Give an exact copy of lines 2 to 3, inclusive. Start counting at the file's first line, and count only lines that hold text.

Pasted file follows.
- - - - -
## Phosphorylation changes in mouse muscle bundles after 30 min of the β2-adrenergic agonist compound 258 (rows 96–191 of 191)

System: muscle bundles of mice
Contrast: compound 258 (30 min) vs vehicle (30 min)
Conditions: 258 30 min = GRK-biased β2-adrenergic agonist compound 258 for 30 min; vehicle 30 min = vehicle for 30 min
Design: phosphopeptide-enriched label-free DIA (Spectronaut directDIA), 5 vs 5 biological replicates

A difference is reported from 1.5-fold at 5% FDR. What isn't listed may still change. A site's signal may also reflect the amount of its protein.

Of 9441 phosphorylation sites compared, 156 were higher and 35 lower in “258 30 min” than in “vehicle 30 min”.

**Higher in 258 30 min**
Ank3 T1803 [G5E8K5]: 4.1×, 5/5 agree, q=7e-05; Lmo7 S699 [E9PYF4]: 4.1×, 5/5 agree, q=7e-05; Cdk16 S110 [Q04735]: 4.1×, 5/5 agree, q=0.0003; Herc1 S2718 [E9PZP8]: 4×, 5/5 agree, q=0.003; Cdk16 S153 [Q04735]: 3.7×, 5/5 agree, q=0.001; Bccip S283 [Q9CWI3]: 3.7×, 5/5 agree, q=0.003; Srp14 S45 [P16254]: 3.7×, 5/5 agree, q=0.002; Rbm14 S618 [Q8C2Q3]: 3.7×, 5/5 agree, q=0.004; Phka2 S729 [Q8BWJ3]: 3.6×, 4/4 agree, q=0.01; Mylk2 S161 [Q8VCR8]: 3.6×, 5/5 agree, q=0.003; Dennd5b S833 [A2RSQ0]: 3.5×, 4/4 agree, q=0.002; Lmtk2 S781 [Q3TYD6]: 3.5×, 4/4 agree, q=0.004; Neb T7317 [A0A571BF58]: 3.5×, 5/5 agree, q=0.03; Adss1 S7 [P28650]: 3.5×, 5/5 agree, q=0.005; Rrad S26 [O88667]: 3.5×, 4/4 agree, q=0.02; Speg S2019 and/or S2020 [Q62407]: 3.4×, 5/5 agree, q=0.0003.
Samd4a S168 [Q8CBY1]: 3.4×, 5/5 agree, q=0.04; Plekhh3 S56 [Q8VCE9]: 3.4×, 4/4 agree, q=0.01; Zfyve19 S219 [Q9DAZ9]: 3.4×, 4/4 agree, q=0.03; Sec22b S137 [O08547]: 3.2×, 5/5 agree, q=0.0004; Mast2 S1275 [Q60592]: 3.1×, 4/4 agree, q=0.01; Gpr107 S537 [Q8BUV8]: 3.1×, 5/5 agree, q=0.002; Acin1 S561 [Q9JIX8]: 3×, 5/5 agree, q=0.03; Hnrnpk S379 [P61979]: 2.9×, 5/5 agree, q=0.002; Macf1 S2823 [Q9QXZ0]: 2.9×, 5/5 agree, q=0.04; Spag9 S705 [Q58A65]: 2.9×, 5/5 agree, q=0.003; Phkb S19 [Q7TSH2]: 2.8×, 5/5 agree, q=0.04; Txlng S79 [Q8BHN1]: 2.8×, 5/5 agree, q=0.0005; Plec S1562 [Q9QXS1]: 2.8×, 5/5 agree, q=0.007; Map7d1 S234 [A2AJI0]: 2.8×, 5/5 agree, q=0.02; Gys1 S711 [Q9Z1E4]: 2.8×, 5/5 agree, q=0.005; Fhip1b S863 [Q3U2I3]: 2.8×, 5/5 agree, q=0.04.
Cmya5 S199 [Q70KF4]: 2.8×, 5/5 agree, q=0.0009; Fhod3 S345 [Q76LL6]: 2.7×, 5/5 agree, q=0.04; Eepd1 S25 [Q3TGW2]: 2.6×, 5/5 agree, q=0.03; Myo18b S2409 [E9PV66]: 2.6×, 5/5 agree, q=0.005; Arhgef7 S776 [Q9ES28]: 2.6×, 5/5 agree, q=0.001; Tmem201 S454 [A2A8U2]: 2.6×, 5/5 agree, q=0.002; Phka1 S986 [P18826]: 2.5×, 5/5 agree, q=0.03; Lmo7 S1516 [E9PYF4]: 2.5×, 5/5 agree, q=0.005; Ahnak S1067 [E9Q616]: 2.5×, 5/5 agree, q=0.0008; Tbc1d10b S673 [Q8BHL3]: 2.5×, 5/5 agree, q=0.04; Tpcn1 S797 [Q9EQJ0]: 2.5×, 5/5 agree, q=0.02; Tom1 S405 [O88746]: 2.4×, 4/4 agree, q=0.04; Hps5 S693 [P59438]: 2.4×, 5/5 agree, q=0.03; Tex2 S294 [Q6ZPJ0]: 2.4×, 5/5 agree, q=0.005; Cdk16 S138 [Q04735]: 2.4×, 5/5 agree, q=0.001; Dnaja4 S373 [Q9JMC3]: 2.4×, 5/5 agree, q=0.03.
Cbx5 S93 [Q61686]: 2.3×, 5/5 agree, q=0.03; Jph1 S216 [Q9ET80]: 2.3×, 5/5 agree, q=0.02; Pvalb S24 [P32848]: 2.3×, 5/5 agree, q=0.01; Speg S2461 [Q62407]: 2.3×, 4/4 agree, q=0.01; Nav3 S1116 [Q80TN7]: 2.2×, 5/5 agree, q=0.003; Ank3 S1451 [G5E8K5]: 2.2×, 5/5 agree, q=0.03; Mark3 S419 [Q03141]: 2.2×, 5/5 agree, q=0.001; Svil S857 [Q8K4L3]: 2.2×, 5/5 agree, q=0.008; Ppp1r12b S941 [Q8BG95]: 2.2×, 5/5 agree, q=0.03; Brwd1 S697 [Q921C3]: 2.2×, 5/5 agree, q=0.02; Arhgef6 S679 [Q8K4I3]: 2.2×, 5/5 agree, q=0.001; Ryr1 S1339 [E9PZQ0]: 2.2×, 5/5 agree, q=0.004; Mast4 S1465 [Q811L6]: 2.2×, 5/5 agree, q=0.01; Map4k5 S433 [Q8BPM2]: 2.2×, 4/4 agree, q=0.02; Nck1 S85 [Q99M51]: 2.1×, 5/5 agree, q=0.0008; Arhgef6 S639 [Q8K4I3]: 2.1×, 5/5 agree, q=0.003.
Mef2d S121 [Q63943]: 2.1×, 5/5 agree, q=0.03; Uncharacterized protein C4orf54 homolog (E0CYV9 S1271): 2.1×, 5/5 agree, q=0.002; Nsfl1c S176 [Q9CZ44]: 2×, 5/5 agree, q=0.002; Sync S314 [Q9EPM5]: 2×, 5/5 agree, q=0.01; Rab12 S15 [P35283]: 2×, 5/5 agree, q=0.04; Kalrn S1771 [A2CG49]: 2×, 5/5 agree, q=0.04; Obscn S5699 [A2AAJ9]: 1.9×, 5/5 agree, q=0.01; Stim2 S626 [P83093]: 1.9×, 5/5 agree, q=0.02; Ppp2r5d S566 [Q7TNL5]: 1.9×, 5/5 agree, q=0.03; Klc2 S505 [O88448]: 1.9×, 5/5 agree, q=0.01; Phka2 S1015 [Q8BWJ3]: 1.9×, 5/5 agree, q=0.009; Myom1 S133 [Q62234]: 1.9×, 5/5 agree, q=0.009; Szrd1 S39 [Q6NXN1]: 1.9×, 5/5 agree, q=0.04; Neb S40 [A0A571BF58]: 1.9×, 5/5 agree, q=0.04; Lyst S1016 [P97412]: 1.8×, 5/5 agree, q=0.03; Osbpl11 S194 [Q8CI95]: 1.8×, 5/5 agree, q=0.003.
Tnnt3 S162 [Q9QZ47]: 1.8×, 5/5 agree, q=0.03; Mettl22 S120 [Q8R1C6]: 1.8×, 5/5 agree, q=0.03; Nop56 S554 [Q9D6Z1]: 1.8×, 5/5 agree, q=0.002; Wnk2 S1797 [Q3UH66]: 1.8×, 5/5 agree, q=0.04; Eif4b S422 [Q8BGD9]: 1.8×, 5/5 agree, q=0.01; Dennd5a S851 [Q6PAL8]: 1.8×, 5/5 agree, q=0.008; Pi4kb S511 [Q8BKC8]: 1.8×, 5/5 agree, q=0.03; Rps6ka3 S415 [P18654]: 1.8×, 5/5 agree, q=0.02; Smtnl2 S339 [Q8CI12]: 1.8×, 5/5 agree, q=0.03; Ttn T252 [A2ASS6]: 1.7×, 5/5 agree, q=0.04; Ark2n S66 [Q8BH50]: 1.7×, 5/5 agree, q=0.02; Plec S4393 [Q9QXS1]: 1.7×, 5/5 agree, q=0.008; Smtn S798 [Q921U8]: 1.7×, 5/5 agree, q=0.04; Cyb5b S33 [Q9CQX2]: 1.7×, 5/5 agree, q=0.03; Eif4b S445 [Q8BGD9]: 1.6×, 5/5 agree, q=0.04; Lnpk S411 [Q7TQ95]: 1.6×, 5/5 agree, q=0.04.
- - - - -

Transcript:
System: muscle bundles of mice
Contrast: compound 258 (30 min) vs vehicle (30 min)